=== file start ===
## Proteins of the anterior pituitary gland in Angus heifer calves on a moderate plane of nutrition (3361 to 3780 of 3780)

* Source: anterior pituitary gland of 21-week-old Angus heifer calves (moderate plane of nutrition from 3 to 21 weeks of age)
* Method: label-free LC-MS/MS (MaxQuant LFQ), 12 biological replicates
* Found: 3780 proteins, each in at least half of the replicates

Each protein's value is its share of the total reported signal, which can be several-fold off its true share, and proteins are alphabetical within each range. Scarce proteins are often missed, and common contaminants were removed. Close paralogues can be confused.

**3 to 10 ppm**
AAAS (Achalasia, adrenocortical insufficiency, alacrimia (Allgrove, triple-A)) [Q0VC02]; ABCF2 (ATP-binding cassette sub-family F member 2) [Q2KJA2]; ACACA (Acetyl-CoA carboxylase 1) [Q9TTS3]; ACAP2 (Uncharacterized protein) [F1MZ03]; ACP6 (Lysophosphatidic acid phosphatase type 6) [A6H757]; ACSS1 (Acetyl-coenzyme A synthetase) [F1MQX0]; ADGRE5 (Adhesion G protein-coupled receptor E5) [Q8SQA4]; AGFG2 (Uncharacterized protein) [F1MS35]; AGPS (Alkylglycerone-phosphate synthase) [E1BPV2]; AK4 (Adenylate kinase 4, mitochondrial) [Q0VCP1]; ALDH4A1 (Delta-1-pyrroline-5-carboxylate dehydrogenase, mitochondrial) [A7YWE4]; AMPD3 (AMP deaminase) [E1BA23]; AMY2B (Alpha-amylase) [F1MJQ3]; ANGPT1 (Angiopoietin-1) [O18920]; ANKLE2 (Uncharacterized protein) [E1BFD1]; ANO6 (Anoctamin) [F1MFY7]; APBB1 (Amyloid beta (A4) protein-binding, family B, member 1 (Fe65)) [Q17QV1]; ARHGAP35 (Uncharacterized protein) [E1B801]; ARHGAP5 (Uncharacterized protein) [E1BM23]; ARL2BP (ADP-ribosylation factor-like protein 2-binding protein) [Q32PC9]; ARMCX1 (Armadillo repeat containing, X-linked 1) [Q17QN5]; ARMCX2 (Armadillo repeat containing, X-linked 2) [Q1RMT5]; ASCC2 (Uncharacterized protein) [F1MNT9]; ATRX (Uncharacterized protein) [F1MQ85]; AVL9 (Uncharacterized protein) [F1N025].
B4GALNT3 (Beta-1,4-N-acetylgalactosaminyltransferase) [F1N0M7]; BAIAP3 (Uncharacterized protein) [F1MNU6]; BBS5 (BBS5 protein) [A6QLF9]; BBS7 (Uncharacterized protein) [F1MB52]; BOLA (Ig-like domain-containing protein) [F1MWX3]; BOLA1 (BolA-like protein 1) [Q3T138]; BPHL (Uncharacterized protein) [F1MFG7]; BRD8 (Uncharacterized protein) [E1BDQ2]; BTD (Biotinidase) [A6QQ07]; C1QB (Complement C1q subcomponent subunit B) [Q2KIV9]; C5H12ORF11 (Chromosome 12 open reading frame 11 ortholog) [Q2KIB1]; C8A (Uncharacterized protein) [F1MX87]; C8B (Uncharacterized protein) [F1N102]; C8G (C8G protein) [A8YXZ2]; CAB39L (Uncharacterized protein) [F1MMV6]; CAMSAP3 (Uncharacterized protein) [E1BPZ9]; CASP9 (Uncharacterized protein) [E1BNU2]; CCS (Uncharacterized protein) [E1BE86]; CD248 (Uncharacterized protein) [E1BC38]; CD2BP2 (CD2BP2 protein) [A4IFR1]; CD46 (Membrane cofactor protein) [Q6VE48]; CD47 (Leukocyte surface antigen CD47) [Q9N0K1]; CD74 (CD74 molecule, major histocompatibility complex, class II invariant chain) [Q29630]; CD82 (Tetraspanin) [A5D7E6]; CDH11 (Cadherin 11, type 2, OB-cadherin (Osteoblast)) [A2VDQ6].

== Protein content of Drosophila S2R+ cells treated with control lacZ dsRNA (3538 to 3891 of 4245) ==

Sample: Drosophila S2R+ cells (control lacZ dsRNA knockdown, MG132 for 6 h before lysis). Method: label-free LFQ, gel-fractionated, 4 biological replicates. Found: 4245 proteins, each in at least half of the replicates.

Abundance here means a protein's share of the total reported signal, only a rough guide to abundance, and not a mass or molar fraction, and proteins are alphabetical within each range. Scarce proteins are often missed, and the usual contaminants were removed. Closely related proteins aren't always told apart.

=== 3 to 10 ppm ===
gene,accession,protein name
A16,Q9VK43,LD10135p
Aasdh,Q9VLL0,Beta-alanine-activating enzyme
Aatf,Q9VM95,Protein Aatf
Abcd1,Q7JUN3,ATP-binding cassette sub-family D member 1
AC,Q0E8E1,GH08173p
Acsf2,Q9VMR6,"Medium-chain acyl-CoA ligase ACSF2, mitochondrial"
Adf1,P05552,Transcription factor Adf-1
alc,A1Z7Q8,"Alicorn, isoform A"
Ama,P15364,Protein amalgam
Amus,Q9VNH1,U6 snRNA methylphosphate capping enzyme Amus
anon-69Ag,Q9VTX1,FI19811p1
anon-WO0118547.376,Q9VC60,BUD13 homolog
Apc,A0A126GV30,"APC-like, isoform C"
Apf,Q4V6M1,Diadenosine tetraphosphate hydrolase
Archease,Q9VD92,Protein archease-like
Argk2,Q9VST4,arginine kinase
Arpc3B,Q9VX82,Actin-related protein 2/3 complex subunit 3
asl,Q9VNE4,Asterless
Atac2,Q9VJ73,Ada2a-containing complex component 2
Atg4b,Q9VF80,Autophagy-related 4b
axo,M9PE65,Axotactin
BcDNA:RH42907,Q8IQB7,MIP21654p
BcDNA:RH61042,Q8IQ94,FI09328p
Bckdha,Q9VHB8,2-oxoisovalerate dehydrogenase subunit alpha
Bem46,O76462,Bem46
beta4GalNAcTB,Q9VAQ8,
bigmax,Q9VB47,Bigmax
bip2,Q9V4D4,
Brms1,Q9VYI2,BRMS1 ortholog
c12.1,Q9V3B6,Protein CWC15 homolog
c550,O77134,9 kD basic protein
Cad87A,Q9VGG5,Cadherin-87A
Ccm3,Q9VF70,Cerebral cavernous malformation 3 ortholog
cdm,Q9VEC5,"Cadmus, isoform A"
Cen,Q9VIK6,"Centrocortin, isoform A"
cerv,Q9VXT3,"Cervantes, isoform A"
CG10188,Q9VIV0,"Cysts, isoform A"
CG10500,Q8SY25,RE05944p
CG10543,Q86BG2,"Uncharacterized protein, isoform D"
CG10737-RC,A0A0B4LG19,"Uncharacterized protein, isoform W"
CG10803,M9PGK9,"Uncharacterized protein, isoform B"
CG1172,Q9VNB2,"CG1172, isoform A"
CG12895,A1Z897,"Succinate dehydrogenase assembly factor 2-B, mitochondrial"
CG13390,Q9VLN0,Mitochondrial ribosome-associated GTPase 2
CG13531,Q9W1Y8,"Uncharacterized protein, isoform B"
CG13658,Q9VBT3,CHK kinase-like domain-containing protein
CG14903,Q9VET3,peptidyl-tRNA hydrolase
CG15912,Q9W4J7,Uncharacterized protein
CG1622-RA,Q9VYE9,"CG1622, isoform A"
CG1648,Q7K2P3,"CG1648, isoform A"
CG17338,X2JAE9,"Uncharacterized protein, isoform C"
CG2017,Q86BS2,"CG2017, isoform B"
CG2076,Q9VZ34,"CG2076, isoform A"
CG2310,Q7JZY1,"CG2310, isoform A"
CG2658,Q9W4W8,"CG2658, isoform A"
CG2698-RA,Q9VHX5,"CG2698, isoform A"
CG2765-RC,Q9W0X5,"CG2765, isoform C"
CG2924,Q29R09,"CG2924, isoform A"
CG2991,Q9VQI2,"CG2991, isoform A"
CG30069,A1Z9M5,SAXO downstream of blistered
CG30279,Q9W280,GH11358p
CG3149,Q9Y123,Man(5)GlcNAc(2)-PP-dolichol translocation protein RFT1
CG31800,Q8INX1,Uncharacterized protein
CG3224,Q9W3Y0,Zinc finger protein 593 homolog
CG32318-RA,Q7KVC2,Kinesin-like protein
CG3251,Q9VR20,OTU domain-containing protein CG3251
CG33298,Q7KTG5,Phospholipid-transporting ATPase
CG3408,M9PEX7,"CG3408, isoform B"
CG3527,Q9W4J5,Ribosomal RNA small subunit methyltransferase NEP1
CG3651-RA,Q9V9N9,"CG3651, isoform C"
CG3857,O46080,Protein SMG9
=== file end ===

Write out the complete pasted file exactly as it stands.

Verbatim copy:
## Proteins of the anterior pituitary gland in Angus heifer calves on a moderate plane of nutrition (3361 to 3780 of 3780)

* Source: anterior pituitary gland of 21-week-old Angus heifer calves (moderate plane of nutrition from 3 to 21 weeks of age)
* Method: label-free LC-MS/MS (MaxQuant LFQ), 12 biological replicates
* Found: 3780 proteins, each in at least half of the replicates

Each protein's value is its share of the total reported signal, which can be several-fold off its true share, and proteins are alphabetical within each range. Scarce proteins are often missed, and common contaminants were removed. Close paralogues can be confused.

**3 to 10 ppm**
AAAS (Achalasia, adrenocortical insufficiency, alacrimia (Allgrove, triple-A)) [Q0VC02]; ABCF2 (ATP-binding cassette sub-family F member 2) [Q2KJA2]; ACACA (Acetyl-CoA carboxylase 1) [Q9TTS3]; ACAP2 (Uncharacterized protein) [F1MZ03]; ACP6 (Lysophosphatidic acid phosphatase type 6) [A6H757]; ACSS1 (Acetyl-coenzyme A synthetase) [F1MQX0]; ADGRE5 (Adhesion G protein-coupled receptor E5) [Q8SQA4]; AGFG2 (Uncharacterized protein) [F1MS35]; AGPS (Alkylglycerone-phosphate synthase) [E1BPV2]; AK4 (Adenylate kinase 4, mitochondrial) [Q0VCP1]; ALDH4A1 (Delta-1-pyrroline-5-carboxylate dehydrogenase, mitochondrial) [A7YWE4]; AMPD3 (AMP deaminase) [E1BA23]; AMY2B (Alpha-amylase) [F1MJQ3]; ANGPT1 (Angiopoietin-1) [O18920]; ANKLE2 (Uncharacterized protein) [E1BFD1]; ANO6 (Anoctamin) [F1MFY7]; APBB1 (Amyloid beta (A4) protein-binding, family B, member 1 (Fe65)) [Q17QV1]; ARHGAP35 (Uncharacterized protein) [E1B801]; ARHGAP5 (Uncharacterized protein) [E1BM23]; ARL2BP (ADP-ribosylation factor-like protein 2-binding protein) [Q32PC9]; ARMCX1 (Armadillo repeat containing, X-linked 1) [Q17QN5]; ARMCX2 (Armadillo repeat containing, X-linked 2) [Q1RMT5]; ASCC2 (Uncharacterized protein) [F1MNT9]; ATRX (Uncharacterized protein) [F1MQ85]; AVL9 (Uncharacterized protein) [F1N025].
B4GALNT3 (Beta-1,4-N-acetylgalactosaminyltransferase) [F1N0M7]; BAIAP3 (Uncharacterized protein) [F1MNU6]; BBS5 (BBS5 protein) [A6QLF9]; BBS7 (Uncharacterized protein) [F1MB52]; BOLA (Ig-like domain-containing protein) [F1MWX3]; BOLA1 (BolA-like protein 1) [Q3T138]; BPHL (Uncharacterized protein) [F1MFG7]; BRD8 (Uncharacterized protein) [E1BDQ2]; BTD (Biotinidase) [A6QQ07]; C1QB (Complement C1q subcomponent subunit B) [Q2KIV9]; C5H12ORF11 (Chromosome 12 open reading frame 11 ortholog) [Q2KIB1]; C8A (Uncharacterized protein) [F1MX87]; C8B (Uncharacterized protein) [F1N102]; C8G (C8G protein) [A8YXZ2]; CAB39L (Uncharacterized protein) [F1MMV6]; CAMSAP3 (Uncharacterized protein) [E1BPZ9]; CASP9 (Uncharacterized protein) [E1BNU2]; CCS (Uncharacterized protein) [E1BE86]; CD248 (Uncharacterized protein) [E1BC38]; CD2BP2 (CD2BP2 protein) [A4IFR1]; CD46 (Membrane cofactor protein) [Q6VE48]; CD47 (Leukocyte surface antigen CD47) [Q9N0K1]; CD74 (CD74 molecule, major histocompatibility complex, class II invariant chain) [Q29630]; CD82 (Tetraspanin) [A5D7E6]; CDH11 (Cadherin 11, type 2, OB-cadherin (Osteoblast)) [A2VDQ6].

== Protein content of Drosophila S2R+ cells treated with control lacZ dsRNA (3538 to 3891 of 4245) ==

Sample: Drosophila S2R+ cells (control lacZ dsRNA knockdown, MG132 for 6 h before lysis). Method: label-free LFQ, gel-fractionated, 4 biological replicates. Found: 4245 proteins, each in at least half of the replicates.

Abundance here means a protein's share of the total reported signal, only a rough guide to abundance, and not a mass or molar fraction, and proteins are alphabetical within each range. Scarce proteins are often missed, and the usual contaminants were removed. Closely related proteins aren't always told apart.

=== 3 to 10 ppm ===
gene,accession,protein name
A16,Q9VK43,LD10135p
Aasdh,Q9VLL0,Beta-alanine-activating enzyme
Aatf,Q9VM95,Protein Aatf
Abcd1,Q7JUN3,ATP-binding cassette sub-family D member 1
AC,Q0E8E1,GH08173p
Acsf2,Q9VMR6,"Medium-chain acyl-CoA ligase ACSF2, mitochondrial"
Adf1,P05552,Transcription factor Adf-1
alc,A1Z7Q8,"Alicorn, isoform A"
Ama,P15364,Protein amalgam
Amus,Q9VNH1,U6 snRNA methylphosphate capping enzyme Amus
anon-69Ag,Q9VTX1,FI19811p1
anon-WO0118547.376,Q9VC60,BUD13 homolog
Apc,A0A126GV30,"APC-like, isoform C"
Apf,Q4V6M1,Diadenosine tetraphosphate hydrolase
Archease,Q9VD92,Protein archease-like
Argk2,Q9VST4,arginine kinase
Arpc3B,Q9VX82,Actin-related protein 2/3 complex subunit 3
asl,Q9VNE4,Asterless
Atac2,Q9VJ73,Ada2a-containing complex component 2
Atg4b,Q9VF80,Autophagy-related 4b
axo,M9PE65,Axotactin
BcDNA:RH42907,Q8IQB7,MIP21654p
BcDNA:RH61042,Q8IQ94,FI09328p
Bckdha,Q9VHB8,2-oxoisovalerate dehydrogenase subunit alpha
Bem46,O76462,Bem46
beta4GalNAcTB,Q9VAQ8,
bigmax,Q9VB47,Bigmax
bip2,Q9V4D4,
Brms1,Q9VYI2,BRMS1 ortholog
c12.1,Q9V3B6,Protein CWC15 homolog
c550,O77134,9 kD basic protein
Cad87A,Q9VGG5,Cadherin-87A
Ccm3,Q9VF70,Cerebral cavernous malformation 3 ortholog
cdm,Q9VEC5,"Cadmus, isoform A"
Cen,Q9VIK6,"Centrocortin, isoform A"
cerv,Q9VXT3,"Cervantes, isoform A"
CG10188,Q9VIV0,"Cysts, isoform A"
CG10500,Q8SY25,RE05944p
CG10543,Q86BG2,"Uncharacterized protein, isoform D"
CG10737-RC,A0A0B4LG19,"Uncharacterized protein, isoform W"
CG10803,M9PGK9,"Uncharacterized protein, isoform B"
CG1172,Q9VNB2,"CG1172, isoform A"
CG12895,A1Z897,"Succinate dehydrogenase assembly factor 2-B, mitochondrial"
CG13390,Q9VLN0,Mitochondrial ribosome-associated GTPase 2
CG13531,Q9W1Y8,"Uncharacterized protein, isoform B"
CG13658,Q9VBT3,CHK kinase-like domain-containing protein
CG14903,Q9VET3,peptidyl-tRNA hydrolase
CG15912,Q9W4J7,Uncharacterized protein
CG1622-RA,Q9VYE9,"CG1622, isoform A"
CG1648,Q7K2P3,"CG1648, isoform A"
CG17338,X2JAE9,"Uncharacterized protein, isoform C"
CG2017,Q86BS2,"CG2017, isoform B"
CG2076,Q9VZ34,"CG2076, isoform A"
CG2310,Q7JZY1,"CG2310, isoform A"
CG2658,Q9W4W8,"CG2658, isoform A"
CG2698-RA,Q9VHX5,"CG2698, isoform A"
CG2765-RC,Q9W0X5,"CG2765, isoform C"
CG2924,Q29R09,"CG2924, isoform A"
CG2991,Q9VQI2,"CG2991, isoform A"
CG30069,A1Z9M5,SAXO downstream of blistered
CG30279,Q9W280,GH11358p
CG3149,Q9Y123,Man(5)GlcNAc(2)-PP-dolichol translocation protein RFT1
CG31800,Q8INX1,Uncharacterized protein
CG3224,Q9W3Y0,Zinc finger protein 593 homolog
CG32318-RA,Q7KVC2,Kinesin-like protein
CG3251,Q9VR20,OTU domain-containing protein CG3251
CG33298,Q7KTG5,Phospholipid-transporting ATPase
CG3408,M9PEX7,"CG3408, isoform B"
CG3527,Q9W4J5,Ribosomal RNA small subunit methyltransferase NEP1
CG3651-RA,Q9V9N9,"CG3651, isoform C"
CG3857,O46080,Protein SMG9